Director of Political and Social Research

Last week the SNP achieved a landslide victory in the Scottish Parliamentary elections, but this does not necessarily translate into widespread support for Scottish Independence. Our polling around the Scottish elections suggests that the SNP's victory may have been less about Scotland's constitutional status, and more to do with the Scottish public choosing who they prefer to have leading the Scottish Government, a question where Alex Salmond towered over all rivals.

Since the election we have conducted new polling on Scottish independence for the Sun, asking the opinions of both the Scottish public, and people in England and Wales.

  • In Scotland 29% of people support Independence
  • 58% of people were opposed

These results are almost identical to when we asked questions on how people would vote in a referendum on independence for Scotsman prior to the election, suggesting that the SNP's victory has not vastly altered attitudes towards independence.

Asked if Scotland or England & Wales benefited more from the Union, Scottish respondents tended to think it was quite even.

  • 40% thought both partners benefitted equally, 32% that England and Wales benefitted more
  • 21% thought that Scotland benefits more

Scots also tended to think that both sides of the Union would be worse off if Scotland was independent

  • 43% thought England & Wales would be financially worse off without Scotland (only 14% thought they’d be better off)
  • While 47% thought Scotland would be financially worse off if it became independent (28% thought Scotland would be better off)

In Scotland, while a large minority support independence and think Scotland would be better off independent, the general view seems to be that the Union is a partnership that benefits both sides, roughly evenly.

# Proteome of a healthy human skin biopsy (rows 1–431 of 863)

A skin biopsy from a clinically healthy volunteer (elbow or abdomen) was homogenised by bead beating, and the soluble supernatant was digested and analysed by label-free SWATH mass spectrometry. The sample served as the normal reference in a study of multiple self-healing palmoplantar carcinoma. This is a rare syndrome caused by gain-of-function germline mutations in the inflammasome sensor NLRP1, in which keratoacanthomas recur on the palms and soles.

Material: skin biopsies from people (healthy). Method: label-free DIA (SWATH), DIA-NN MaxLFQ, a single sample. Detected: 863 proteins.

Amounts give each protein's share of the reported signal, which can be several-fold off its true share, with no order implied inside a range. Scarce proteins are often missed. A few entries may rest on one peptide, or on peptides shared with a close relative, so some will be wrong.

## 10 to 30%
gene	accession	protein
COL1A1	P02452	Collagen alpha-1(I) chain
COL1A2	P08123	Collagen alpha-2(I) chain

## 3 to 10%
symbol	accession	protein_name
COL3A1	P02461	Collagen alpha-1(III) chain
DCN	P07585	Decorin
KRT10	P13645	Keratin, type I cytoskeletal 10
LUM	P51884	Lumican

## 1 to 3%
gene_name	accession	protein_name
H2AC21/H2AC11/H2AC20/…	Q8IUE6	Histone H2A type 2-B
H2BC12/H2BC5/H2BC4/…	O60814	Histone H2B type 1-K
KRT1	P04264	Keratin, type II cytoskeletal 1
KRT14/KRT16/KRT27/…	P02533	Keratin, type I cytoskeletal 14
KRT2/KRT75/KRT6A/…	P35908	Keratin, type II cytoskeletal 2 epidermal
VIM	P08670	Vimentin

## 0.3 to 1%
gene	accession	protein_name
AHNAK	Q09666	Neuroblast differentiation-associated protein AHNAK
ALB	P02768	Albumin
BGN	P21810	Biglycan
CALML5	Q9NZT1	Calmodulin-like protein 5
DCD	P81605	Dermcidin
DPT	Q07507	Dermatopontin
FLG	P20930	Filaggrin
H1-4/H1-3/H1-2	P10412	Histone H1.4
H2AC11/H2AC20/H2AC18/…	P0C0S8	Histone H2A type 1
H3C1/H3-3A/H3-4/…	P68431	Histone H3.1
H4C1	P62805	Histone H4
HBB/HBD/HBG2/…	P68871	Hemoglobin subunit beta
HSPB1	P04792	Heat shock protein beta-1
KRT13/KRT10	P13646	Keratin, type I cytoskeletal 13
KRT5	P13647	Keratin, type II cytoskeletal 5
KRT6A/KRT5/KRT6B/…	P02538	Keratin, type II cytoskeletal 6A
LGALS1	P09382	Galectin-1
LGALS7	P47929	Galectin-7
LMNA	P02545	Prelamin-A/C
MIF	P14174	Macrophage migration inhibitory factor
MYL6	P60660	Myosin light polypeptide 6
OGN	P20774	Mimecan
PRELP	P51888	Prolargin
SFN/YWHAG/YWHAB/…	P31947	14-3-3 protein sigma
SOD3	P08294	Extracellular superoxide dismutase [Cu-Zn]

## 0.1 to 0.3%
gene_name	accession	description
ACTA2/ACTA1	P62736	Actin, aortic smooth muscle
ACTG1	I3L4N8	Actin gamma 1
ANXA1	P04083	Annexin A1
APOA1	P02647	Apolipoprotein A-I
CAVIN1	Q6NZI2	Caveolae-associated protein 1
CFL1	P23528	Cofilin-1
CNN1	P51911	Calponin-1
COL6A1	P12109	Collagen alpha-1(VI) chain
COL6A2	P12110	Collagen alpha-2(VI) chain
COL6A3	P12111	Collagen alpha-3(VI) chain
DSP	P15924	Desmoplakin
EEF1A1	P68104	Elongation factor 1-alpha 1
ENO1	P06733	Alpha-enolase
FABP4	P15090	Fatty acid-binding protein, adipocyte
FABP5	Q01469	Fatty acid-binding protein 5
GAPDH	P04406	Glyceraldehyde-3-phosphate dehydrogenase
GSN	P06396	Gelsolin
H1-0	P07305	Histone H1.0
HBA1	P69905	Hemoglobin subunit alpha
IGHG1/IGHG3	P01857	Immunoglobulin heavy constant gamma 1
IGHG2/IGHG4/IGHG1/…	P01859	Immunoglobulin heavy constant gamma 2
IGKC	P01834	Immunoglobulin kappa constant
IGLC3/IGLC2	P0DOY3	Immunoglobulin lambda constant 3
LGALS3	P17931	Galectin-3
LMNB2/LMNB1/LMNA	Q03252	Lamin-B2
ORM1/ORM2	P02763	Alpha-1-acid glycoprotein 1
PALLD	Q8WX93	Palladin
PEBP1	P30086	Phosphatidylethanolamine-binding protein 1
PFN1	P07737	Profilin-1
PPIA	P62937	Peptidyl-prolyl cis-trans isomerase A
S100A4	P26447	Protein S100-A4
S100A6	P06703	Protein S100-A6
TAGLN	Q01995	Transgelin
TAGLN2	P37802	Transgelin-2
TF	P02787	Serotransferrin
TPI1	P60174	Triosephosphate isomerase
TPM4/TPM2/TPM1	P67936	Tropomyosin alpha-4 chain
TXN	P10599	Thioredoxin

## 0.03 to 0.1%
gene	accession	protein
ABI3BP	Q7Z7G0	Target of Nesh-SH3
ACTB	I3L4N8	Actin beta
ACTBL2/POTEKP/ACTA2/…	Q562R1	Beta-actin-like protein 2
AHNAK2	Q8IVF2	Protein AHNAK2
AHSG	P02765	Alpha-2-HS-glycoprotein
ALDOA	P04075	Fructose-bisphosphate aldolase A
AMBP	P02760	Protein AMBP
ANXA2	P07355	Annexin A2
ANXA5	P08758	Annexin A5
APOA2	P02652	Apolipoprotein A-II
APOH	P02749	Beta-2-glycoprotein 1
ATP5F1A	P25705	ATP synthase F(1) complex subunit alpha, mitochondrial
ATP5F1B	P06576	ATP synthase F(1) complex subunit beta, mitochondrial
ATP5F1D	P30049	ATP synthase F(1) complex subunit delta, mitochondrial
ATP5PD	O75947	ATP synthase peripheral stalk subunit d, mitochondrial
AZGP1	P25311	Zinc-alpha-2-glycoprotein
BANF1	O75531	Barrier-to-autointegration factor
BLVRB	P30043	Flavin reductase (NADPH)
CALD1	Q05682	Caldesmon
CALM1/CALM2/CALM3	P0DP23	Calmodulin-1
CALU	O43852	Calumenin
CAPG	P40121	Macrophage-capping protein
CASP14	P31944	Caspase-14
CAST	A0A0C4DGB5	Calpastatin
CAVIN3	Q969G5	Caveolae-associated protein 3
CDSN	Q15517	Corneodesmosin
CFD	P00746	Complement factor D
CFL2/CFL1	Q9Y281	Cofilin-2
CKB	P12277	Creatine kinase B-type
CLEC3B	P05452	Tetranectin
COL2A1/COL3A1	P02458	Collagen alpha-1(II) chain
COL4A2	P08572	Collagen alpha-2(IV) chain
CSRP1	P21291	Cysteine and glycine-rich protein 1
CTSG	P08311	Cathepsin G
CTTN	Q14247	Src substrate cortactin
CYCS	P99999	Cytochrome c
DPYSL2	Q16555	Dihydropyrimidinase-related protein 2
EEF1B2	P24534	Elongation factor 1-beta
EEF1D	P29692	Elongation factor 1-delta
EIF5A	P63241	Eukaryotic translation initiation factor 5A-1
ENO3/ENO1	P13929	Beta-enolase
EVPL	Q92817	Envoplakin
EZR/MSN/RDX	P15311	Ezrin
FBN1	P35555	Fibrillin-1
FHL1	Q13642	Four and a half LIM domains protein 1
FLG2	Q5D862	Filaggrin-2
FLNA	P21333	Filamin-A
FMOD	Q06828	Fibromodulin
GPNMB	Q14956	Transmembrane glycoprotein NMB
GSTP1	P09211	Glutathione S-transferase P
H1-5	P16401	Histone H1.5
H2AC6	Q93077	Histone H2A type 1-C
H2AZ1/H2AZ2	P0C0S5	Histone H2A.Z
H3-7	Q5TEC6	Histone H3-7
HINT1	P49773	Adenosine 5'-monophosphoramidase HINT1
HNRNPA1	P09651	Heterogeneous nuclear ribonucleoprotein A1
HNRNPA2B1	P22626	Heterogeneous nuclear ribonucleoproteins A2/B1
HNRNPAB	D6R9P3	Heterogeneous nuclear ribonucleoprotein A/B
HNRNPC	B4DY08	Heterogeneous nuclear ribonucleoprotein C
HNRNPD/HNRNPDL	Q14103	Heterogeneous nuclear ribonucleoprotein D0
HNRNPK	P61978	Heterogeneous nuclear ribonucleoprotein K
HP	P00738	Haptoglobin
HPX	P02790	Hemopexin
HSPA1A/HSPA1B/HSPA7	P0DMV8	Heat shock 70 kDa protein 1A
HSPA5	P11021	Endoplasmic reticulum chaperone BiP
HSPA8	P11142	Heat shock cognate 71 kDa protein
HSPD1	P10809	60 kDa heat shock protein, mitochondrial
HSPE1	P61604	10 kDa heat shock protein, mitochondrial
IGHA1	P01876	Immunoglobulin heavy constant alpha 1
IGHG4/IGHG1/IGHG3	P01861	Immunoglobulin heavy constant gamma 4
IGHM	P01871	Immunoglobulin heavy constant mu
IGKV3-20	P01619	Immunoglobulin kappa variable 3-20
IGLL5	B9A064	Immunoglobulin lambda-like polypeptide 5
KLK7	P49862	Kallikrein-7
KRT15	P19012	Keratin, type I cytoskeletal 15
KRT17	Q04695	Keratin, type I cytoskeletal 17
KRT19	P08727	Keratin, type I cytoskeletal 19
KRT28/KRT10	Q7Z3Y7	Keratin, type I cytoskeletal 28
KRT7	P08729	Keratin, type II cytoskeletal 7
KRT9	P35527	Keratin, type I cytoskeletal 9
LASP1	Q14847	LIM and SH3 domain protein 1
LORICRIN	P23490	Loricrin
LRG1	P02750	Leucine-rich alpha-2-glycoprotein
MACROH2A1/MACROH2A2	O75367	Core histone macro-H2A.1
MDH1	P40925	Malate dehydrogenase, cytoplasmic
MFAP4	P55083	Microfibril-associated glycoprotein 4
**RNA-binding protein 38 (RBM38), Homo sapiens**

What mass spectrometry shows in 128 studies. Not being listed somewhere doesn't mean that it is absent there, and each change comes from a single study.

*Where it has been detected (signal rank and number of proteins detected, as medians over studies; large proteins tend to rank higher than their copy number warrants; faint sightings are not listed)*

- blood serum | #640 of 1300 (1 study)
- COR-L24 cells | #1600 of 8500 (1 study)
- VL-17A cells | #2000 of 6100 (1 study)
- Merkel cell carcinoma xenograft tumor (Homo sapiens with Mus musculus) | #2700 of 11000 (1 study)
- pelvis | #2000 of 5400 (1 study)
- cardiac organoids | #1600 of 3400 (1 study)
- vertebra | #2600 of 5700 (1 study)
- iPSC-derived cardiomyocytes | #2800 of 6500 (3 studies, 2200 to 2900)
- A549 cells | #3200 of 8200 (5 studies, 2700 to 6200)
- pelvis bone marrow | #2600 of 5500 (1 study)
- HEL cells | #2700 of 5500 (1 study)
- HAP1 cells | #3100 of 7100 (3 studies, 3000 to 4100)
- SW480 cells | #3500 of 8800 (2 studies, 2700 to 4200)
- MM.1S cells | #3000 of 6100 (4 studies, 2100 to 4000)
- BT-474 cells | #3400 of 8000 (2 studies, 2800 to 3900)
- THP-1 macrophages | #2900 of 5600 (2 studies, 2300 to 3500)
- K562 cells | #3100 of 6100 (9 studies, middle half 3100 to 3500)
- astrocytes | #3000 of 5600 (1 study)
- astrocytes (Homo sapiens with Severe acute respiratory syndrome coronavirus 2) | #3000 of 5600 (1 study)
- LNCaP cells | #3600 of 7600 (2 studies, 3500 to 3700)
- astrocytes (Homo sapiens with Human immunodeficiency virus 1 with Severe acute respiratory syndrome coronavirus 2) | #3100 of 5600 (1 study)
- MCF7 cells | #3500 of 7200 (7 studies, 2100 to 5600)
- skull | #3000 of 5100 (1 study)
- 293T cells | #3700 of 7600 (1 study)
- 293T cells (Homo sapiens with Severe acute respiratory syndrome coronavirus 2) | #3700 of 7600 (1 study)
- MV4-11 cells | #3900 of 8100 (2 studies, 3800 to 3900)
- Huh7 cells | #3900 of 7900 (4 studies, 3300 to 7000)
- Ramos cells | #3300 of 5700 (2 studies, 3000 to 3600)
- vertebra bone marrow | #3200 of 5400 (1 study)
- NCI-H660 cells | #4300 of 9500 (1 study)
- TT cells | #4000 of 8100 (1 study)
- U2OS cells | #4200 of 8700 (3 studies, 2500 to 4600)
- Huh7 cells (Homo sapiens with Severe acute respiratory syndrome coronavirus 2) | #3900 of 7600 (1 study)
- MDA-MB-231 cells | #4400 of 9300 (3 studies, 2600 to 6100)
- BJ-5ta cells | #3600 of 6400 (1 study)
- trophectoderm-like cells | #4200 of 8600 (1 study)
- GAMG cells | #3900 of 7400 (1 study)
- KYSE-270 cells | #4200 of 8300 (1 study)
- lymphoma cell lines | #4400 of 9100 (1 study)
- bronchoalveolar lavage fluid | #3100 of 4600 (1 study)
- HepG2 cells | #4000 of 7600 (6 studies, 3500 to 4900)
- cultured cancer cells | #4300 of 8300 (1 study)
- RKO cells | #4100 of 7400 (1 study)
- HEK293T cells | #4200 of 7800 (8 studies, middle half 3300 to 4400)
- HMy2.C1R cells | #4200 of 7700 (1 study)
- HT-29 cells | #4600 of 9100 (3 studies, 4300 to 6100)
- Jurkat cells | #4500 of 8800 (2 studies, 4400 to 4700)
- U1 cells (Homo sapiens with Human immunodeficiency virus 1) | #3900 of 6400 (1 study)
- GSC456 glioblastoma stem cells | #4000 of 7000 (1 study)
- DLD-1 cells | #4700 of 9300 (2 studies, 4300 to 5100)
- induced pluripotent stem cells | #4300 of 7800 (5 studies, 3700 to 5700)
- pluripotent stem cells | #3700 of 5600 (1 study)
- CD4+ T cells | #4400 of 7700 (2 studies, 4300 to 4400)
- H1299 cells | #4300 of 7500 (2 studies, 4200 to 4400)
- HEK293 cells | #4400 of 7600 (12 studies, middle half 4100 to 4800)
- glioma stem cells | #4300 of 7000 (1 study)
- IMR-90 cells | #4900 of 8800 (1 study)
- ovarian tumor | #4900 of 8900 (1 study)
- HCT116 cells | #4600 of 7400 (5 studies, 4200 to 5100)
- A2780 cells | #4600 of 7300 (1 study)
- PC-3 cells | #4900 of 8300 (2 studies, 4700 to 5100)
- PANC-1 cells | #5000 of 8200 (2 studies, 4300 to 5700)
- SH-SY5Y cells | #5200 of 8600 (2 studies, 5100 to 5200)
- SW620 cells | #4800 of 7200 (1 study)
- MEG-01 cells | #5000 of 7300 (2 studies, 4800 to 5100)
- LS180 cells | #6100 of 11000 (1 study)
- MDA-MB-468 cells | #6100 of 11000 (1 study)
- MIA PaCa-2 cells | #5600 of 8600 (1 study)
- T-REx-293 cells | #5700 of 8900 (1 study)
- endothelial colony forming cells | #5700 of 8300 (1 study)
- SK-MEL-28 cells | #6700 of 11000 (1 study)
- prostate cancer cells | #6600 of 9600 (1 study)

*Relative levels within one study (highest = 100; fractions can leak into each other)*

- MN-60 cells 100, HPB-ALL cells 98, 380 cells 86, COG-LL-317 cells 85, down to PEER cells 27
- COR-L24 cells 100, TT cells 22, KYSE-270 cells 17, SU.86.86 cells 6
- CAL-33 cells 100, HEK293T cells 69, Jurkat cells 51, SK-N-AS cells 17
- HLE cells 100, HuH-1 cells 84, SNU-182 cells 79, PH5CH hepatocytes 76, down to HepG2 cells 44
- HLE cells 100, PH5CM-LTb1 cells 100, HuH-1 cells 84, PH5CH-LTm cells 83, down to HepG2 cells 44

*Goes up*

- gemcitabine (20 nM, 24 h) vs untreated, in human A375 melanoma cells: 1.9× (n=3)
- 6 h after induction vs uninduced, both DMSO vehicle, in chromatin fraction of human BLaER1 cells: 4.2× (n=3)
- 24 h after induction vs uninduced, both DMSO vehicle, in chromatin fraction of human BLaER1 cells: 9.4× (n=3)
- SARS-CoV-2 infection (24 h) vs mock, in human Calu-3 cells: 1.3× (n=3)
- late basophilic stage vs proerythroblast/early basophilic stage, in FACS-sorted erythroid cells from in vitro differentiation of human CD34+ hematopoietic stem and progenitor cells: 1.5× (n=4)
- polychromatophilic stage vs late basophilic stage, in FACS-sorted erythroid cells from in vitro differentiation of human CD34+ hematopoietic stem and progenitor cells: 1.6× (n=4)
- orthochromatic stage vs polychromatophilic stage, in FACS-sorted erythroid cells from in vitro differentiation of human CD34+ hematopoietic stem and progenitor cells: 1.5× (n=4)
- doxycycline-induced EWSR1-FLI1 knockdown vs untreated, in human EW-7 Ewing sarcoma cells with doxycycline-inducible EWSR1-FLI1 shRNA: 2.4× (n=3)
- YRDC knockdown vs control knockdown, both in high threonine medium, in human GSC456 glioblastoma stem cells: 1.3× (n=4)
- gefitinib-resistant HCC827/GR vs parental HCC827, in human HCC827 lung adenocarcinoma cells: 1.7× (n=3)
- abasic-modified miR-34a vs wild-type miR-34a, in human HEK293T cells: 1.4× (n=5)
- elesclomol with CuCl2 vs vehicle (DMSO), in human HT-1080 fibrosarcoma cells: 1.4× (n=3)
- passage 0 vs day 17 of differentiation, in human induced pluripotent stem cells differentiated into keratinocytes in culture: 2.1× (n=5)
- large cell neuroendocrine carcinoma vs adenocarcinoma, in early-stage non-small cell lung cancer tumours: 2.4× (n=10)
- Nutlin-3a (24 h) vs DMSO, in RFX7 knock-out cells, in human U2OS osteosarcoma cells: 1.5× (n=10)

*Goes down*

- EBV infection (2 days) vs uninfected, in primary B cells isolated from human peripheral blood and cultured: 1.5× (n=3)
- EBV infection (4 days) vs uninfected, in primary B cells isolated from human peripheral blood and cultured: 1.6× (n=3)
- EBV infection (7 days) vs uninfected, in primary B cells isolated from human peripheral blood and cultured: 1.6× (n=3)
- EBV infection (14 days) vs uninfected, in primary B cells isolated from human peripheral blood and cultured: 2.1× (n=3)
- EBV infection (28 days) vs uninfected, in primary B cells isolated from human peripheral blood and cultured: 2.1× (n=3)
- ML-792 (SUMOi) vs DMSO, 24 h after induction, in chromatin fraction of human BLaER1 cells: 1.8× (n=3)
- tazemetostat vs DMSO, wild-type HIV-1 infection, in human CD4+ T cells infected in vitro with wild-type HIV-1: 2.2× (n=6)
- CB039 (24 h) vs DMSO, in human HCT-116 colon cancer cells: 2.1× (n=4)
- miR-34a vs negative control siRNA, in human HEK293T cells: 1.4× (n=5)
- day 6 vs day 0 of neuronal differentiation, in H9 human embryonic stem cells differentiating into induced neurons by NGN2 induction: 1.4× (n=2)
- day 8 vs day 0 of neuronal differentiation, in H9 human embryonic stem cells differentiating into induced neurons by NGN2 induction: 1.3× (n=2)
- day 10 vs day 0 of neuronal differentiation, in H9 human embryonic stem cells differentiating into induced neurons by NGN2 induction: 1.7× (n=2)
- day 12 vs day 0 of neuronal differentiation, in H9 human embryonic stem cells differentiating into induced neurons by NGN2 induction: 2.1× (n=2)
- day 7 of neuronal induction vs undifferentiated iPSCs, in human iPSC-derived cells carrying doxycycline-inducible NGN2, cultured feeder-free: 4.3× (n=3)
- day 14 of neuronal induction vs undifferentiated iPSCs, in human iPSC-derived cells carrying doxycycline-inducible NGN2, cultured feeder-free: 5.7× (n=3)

Compare this with England and Wales.

  • English and Welsh respondents are pretty evenly split on Scottish independence – 41% would support Scotland becoming independent
  • 40% would oppose it (meaning that Scottish independence is actually somewhat more popular with the English and Welsh than with the Scots)

Perceptions amongst the English & Welsh are that Scotland currently gets the better deal from the Union.

  • 54% think Scotland benefits more
  • Compared to 27% who think it is equal
  • And 8% who think England and Wales get the better deal
  • 54% of respondents in England & Wales think that Scotland would be worse off financially if it became independent (15% think Scotland would be better off)
  • While 40% think that England & Wales would be financially better off without Scotland (14% think England & Wales would be worse off)

Overall, English and Welsh respondents think that the Union favours Scotland far more than it does England.

Finally we asked if the future of Scotland should be up to Scottish voters alone, or if there should also be a referendum of English and Welsh voters.

  • At present there does not seem to be any great demand for England & Wales to have a say – 34% of English and Welsh respondents said there should also be a vote in England and Wales
  • But 42% said the decision about Scotland's future should be made by Scottish voters alone

See the survey details and full results - Summary

See the survey details and full results for Scottish adults

See the survey details and full results for English and Welsh adults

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